Bennington native starts cosmetology school


HOOSICK FALLS, N.Y. >> A longtime hair stylist has opened her own school.

Wendy Larson has founded the Ever Changing Hair Styles School of Cosmetology, which she says is now accepting new students for the fall.

"I've been having people shadow me for as long as I've been in business," Larson said. "A lot of girls who have worked under me now have their own business. I'm at a different time of my life now, so I thought, why not teach."

Larson is originally from Bennington and graduated from Mount Anthony Union High School in 1983. She went to the Troy School of Beauty Culture and in 1987 opened her own salon. She is president of the local Kiwanis chapter and previously served on the Hoosick Falls Youth Football Board. She's been a real estate broker with Hoosick Realty for six years and said the market is slow, one reason she wanted to start teaching. The school will be at 199 Church St., where she has had her own salon.

Larson said that, for some, pursuing a trade like this can lead to a happy and successful living. That's reflected in her mission statement, which is: "Not everyone is college bound. Tech school is something they can have forever."

"I want kids to know they don't have to go to a four-year college," she said. "Look at what I've been able to accomplish."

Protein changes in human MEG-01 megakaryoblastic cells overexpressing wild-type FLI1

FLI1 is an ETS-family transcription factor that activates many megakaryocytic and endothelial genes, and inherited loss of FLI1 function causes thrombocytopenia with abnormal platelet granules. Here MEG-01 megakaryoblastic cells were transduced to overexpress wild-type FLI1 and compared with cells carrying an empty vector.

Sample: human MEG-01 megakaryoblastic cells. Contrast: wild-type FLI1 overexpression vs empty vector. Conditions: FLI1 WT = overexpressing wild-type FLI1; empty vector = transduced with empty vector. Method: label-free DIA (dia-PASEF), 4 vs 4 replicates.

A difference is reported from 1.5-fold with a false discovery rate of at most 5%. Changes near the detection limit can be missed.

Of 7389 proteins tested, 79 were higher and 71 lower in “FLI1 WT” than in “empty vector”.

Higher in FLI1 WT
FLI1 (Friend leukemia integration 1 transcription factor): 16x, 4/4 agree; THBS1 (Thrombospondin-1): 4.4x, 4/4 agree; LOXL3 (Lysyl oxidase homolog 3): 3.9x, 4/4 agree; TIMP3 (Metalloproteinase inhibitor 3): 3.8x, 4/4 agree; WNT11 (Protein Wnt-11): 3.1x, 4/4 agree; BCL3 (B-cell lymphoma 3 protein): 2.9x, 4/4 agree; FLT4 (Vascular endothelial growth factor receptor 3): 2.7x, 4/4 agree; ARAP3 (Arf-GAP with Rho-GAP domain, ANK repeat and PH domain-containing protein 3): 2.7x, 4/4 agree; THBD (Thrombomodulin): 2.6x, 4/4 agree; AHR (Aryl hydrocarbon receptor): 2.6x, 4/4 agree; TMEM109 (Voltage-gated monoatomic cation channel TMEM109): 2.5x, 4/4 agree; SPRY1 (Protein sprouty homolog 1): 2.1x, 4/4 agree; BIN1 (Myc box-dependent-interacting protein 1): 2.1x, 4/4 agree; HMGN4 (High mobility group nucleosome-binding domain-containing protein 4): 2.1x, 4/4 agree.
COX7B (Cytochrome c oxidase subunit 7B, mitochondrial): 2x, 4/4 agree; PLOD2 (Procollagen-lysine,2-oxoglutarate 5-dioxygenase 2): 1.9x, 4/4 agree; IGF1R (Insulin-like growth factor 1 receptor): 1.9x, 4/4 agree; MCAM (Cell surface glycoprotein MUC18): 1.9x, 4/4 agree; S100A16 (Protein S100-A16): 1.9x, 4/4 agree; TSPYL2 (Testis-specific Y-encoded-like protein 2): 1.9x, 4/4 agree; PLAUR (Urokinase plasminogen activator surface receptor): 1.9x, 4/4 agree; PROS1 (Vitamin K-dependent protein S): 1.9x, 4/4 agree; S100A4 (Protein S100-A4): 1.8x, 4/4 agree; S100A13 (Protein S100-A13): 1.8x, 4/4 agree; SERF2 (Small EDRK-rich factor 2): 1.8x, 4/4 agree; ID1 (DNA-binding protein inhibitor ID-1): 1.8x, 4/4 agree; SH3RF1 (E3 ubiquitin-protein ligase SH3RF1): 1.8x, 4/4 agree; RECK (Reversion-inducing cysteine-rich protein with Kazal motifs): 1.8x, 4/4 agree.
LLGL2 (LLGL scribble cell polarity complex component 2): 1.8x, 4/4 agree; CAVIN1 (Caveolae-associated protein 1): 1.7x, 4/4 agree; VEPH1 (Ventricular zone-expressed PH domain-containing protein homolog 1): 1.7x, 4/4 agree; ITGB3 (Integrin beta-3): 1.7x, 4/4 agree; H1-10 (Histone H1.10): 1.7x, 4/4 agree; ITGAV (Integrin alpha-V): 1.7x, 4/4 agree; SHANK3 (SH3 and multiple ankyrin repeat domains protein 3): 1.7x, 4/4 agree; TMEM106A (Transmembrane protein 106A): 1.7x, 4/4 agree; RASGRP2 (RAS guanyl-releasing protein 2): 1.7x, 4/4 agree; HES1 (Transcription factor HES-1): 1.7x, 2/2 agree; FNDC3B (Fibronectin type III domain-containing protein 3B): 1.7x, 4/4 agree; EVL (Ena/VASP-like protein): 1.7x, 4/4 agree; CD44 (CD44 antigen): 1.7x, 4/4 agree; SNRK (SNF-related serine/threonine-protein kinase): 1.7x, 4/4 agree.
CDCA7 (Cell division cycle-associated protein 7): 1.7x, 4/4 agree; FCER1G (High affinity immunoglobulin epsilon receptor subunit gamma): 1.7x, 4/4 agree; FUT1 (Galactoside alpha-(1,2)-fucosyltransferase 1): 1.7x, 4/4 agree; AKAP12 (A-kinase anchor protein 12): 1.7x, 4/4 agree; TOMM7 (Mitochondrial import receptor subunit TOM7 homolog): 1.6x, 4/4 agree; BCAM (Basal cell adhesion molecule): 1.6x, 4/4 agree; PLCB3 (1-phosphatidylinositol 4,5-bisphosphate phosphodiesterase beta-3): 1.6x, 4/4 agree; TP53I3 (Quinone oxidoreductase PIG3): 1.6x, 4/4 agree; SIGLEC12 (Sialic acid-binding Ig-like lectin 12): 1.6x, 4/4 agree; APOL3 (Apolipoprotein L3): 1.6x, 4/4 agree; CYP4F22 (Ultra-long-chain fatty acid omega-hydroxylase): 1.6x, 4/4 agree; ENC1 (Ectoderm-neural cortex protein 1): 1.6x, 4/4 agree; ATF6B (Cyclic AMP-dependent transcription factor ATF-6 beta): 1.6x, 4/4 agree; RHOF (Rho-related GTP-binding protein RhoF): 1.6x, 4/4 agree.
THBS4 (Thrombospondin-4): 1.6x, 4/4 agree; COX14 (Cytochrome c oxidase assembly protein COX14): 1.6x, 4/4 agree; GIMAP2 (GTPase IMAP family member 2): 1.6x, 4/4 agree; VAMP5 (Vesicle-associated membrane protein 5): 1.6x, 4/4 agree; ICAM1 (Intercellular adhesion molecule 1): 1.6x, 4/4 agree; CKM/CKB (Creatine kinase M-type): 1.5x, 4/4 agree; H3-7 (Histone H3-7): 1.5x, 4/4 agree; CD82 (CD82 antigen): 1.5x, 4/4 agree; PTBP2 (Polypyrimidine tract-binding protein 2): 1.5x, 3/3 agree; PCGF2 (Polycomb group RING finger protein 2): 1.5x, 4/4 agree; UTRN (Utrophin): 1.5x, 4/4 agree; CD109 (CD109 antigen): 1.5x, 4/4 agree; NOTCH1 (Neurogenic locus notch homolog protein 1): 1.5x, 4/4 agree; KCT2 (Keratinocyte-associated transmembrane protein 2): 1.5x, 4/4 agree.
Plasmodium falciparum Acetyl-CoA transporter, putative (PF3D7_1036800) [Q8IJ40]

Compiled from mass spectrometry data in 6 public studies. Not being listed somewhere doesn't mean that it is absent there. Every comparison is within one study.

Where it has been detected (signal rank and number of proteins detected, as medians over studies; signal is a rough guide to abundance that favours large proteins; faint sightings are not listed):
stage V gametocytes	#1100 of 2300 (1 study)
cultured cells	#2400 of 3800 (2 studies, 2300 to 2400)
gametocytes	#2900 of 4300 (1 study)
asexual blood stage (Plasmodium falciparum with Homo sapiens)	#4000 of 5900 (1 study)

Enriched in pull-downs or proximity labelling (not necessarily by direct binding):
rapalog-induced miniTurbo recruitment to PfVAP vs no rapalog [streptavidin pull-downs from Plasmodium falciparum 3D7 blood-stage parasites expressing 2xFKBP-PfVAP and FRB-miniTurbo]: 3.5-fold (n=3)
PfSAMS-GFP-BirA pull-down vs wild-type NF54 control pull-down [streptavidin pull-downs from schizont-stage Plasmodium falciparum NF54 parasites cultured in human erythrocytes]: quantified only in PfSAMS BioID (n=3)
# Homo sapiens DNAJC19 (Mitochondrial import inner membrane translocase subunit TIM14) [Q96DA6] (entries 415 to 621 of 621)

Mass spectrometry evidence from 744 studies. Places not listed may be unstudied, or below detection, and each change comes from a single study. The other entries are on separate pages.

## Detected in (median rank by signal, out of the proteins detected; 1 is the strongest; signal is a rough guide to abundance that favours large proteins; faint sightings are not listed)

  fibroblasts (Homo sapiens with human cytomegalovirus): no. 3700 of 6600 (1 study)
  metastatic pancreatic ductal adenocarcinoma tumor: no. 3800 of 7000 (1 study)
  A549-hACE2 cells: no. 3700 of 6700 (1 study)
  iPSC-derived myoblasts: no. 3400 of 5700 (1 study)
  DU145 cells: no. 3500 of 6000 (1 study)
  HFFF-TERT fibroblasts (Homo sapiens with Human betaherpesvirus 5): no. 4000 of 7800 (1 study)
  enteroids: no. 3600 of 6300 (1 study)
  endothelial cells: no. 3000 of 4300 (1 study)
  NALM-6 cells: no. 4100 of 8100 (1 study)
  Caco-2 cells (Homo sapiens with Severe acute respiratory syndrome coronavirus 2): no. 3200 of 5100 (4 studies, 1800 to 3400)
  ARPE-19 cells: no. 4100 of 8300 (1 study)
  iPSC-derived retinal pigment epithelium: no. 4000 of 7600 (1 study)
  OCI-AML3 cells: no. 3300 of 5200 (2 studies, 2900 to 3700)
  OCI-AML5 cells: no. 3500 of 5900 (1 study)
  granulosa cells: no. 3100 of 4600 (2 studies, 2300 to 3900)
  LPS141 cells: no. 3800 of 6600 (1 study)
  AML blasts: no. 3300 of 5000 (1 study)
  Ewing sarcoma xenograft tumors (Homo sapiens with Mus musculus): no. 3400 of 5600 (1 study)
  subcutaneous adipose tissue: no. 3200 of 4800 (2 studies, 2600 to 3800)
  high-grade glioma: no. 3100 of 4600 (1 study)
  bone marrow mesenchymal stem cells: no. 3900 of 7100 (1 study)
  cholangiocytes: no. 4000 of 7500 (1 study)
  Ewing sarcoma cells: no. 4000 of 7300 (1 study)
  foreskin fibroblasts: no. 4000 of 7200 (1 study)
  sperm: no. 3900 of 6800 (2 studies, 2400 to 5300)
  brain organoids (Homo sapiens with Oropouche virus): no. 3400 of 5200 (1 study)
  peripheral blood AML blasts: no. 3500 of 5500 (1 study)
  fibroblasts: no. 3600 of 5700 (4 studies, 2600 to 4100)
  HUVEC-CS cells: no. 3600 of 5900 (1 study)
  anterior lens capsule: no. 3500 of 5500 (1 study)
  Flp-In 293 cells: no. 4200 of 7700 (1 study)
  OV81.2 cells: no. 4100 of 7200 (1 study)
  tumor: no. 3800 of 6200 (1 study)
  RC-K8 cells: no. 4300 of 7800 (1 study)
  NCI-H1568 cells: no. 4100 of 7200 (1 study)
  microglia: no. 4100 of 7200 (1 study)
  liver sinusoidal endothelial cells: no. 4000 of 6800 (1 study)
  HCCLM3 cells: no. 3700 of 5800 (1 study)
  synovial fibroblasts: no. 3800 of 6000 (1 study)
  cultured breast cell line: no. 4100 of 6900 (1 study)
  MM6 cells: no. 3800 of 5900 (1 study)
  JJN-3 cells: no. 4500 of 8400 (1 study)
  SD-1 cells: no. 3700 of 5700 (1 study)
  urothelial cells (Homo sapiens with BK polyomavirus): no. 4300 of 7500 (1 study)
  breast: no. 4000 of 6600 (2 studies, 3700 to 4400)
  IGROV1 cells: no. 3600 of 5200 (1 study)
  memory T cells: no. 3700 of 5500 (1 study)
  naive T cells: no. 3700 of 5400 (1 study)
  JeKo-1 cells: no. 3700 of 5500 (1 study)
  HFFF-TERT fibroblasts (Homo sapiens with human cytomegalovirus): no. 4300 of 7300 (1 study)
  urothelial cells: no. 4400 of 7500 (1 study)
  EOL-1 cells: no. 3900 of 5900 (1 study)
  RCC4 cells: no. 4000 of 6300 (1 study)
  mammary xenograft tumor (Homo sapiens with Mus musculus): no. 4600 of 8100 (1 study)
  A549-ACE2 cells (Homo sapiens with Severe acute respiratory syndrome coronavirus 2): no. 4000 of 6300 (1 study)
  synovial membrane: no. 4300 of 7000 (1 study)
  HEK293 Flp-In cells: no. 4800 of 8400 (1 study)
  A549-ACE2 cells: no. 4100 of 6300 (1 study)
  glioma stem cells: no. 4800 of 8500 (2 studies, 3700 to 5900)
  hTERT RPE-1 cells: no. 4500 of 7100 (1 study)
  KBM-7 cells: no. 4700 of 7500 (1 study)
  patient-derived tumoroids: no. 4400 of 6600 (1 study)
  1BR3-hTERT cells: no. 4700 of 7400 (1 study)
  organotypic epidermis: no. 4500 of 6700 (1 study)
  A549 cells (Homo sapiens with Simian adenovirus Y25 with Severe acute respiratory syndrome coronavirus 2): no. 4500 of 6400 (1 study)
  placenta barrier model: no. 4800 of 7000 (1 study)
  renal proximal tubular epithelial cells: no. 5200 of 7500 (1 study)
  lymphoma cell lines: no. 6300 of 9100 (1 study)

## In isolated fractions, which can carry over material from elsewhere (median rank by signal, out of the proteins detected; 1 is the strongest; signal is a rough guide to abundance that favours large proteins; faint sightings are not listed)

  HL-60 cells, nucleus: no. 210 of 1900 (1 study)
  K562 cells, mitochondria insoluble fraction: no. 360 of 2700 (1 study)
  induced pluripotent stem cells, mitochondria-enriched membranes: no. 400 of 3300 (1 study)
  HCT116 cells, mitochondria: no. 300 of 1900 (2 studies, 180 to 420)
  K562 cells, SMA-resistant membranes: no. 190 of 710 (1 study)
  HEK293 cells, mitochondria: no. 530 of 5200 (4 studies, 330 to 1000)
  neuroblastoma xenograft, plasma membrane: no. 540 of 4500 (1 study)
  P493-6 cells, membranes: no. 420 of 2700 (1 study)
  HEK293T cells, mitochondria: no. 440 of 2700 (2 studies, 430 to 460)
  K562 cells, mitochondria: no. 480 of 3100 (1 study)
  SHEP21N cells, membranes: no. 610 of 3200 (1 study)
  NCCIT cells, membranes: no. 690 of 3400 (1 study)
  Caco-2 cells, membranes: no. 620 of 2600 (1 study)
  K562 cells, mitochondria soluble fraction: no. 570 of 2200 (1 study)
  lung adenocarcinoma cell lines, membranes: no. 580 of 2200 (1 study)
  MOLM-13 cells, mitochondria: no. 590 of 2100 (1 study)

In order to practice hairstyling, people must have completed 1,000 hours of training and obtain a license from the state's Division of Licensing Services. And schools like Larson's must be licensed by the state's Adult Career and Continuing Education Services Department.

The nine-month course follows the state's regulations and is a unique combination of anatomy, chemistry and manual skills, according to Larson. Before students can work on clients, they must complete 200 hours of training. The first part of training includes the theory behind cosmetology – the practice of providing service to the hair and head of a person, including trimming or shaving hair, or applying treatments or dyes.

Other sections include the chemistry of beauty products, salesmanship, and shop behaviour and telephone conversation skills.

"I had a vision for the type of salon I wanted to open," Larson writes in the school's admission catalogue. "It wasn't just about doing hair, it was about making people feel good, wanting to wash away the trials of the day."

For more information, call Larson at 518-686-4910 or email

Contact Ed Damon at 802-447-7567, ext. 111.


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